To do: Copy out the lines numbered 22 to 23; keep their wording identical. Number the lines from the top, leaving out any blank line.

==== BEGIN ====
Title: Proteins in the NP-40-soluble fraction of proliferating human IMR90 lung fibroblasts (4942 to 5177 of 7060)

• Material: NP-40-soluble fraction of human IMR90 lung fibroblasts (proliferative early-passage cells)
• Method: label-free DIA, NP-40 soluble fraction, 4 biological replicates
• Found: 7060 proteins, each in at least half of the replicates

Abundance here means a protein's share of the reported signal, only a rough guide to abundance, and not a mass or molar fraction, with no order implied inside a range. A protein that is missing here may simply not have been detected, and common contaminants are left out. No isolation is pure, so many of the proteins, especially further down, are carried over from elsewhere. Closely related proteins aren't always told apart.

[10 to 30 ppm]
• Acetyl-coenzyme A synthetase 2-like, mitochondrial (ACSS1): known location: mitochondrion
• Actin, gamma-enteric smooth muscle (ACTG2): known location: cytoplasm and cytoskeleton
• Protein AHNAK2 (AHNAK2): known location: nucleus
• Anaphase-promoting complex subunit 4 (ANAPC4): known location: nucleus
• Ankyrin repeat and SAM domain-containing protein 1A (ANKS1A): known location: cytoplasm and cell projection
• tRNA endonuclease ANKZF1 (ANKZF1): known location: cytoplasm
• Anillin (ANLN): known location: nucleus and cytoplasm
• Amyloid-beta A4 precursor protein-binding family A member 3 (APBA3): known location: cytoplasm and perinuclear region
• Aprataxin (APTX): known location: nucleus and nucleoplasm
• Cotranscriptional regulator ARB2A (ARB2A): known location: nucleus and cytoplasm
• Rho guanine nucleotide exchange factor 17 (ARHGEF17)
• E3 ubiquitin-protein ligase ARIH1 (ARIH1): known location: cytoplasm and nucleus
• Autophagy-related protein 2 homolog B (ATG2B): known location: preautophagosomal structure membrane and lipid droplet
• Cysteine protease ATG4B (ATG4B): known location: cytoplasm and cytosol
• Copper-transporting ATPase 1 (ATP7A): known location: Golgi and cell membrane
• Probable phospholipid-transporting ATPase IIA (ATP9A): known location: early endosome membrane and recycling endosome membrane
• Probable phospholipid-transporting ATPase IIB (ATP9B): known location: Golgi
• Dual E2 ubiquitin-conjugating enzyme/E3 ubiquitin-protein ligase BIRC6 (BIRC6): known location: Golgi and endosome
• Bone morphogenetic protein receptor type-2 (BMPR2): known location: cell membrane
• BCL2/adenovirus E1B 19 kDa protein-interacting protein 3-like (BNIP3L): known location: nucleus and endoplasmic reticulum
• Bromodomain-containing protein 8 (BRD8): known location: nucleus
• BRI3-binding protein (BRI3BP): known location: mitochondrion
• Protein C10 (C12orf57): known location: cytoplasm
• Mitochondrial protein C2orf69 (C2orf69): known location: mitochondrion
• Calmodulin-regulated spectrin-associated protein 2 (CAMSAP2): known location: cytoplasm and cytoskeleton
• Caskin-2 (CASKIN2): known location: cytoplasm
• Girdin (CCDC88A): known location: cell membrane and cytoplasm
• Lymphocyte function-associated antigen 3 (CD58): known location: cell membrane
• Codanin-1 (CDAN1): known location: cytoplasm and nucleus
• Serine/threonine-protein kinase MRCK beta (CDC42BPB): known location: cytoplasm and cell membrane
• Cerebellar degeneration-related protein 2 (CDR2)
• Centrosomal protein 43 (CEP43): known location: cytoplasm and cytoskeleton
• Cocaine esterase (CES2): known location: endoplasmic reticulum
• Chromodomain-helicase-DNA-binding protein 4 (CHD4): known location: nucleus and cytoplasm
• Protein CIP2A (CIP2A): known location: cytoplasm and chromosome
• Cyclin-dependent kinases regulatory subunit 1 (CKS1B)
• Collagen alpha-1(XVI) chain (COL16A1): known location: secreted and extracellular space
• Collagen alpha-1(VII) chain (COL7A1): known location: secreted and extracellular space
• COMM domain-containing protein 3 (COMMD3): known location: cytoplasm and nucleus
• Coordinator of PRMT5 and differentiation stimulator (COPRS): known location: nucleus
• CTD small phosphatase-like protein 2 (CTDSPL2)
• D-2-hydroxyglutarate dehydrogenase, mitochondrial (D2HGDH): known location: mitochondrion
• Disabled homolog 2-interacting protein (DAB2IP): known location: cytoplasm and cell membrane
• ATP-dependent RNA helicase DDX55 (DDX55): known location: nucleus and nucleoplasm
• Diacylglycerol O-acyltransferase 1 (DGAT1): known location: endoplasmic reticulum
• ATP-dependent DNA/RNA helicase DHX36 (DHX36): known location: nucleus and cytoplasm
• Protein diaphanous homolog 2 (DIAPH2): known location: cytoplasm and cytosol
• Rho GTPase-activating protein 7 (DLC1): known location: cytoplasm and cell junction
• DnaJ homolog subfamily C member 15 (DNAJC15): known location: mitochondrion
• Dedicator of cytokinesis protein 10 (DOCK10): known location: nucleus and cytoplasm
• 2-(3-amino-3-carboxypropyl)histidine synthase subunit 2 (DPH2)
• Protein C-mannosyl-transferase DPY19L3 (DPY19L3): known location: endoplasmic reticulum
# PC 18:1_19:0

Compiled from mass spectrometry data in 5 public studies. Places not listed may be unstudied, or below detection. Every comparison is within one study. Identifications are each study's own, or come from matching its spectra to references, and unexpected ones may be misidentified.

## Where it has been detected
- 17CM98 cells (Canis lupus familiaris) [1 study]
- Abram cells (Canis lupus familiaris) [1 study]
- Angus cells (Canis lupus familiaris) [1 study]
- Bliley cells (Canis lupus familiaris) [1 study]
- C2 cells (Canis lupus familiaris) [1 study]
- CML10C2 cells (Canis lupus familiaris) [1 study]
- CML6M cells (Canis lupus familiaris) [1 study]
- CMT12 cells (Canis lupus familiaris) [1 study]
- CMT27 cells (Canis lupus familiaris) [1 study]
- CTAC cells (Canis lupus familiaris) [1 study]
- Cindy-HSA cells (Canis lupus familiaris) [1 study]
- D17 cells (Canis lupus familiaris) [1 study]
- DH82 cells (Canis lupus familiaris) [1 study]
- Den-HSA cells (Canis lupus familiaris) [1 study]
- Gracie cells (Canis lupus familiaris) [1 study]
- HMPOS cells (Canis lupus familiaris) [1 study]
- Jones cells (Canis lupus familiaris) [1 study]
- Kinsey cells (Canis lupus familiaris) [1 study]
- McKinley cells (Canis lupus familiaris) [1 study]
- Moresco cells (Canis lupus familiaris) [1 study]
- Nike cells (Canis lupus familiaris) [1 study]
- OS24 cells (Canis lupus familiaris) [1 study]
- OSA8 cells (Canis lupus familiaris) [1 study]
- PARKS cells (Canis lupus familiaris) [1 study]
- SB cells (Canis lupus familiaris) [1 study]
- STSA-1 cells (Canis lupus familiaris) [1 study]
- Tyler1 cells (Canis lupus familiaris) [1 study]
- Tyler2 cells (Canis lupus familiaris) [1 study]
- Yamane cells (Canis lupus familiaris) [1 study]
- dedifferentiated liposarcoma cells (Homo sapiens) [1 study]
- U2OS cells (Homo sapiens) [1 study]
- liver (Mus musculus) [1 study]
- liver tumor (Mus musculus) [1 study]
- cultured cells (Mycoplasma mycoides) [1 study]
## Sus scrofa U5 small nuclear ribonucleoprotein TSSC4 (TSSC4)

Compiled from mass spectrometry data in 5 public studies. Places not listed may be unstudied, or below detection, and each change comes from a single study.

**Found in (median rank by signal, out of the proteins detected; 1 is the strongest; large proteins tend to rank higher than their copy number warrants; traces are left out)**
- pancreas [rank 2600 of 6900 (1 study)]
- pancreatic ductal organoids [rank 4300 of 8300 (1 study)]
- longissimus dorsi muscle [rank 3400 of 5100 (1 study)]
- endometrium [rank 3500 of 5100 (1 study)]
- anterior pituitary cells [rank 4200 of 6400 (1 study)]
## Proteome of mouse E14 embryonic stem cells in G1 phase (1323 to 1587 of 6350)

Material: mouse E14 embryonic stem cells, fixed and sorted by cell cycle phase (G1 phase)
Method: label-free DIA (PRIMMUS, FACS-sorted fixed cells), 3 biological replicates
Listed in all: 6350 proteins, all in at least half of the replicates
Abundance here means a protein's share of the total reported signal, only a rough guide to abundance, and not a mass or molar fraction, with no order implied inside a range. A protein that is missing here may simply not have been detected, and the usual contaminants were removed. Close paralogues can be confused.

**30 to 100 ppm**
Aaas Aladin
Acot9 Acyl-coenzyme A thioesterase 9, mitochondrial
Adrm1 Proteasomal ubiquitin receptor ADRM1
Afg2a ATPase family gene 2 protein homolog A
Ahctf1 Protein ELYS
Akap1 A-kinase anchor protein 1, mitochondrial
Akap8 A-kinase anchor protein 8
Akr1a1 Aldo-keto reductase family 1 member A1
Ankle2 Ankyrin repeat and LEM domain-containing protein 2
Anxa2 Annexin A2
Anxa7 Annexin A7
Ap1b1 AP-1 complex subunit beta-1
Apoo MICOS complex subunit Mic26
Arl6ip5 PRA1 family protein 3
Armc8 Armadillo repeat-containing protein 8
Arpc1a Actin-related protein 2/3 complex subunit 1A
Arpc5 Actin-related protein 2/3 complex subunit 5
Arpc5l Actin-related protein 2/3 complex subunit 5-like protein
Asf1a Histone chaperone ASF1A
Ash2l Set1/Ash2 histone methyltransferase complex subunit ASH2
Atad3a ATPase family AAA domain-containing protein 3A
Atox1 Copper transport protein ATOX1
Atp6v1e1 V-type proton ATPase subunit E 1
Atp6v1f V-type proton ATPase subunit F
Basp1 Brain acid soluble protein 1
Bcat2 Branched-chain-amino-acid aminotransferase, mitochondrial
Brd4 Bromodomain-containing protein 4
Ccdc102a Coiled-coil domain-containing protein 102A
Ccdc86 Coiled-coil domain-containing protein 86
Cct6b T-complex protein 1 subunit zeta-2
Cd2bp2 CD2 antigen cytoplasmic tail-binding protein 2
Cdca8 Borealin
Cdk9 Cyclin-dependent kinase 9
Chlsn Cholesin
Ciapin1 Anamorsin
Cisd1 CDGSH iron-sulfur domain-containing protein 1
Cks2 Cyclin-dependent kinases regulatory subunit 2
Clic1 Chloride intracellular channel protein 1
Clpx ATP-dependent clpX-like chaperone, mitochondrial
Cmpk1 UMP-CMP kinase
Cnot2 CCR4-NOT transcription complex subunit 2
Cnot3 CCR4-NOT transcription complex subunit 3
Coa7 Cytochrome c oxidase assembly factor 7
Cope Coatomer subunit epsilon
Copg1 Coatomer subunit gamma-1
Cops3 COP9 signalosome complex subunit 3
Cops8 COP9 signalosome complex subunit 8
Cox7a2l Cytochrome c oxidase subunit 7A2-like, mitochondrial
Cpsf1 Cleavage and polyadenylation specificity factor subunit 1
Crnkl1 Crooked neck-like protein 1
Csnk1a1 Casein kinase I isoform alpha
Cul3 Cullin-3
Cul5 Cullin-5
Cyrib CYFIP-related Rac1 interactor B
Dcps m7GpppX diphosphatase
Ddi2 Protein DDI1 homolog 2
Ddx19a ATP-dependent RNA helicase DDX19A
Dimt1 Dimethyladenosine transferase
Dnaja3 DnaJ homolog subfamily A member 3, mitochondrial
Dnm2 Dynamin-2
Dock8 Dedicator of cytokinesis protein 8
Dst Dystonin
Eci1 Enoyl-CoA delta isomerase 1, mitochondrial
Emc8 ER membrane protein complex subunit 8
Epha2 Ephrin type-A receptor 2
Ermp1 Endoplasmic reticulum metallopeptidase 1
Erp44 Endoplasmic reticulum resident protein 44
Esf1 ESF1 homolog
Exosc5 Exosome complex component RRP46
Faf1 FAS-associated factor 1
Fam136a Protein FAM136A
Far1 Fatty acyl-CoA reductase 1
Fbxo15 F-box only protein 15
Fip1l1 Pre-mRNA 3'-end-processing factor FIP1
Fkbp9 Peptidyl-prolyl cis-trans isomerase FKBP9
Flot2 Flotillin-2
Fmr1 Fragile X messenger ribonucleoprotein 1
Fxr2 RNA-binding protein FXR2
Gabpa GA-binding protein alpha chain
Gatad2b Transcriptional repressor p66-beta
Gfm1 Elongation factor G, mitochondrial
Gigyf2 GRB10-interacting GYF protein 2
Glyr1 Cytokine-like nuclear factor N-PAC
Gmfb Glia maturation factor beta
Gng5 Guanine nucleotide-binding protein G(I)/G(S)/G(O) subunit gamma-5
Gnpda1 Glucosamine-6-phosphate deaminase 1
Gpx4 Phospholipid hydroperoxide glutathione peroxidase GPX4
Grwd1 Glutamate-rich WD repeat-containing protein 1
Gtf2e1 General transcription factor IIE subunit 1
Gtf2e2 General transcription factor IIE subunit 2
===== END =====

• Probable phospholipid-transporting ATPase IIA (ATP9A): known location: early endosome membrane and recycling endosome membrane
• Probable phospholipid-transporting ATPase IIB (ATP9B): known location: Golgi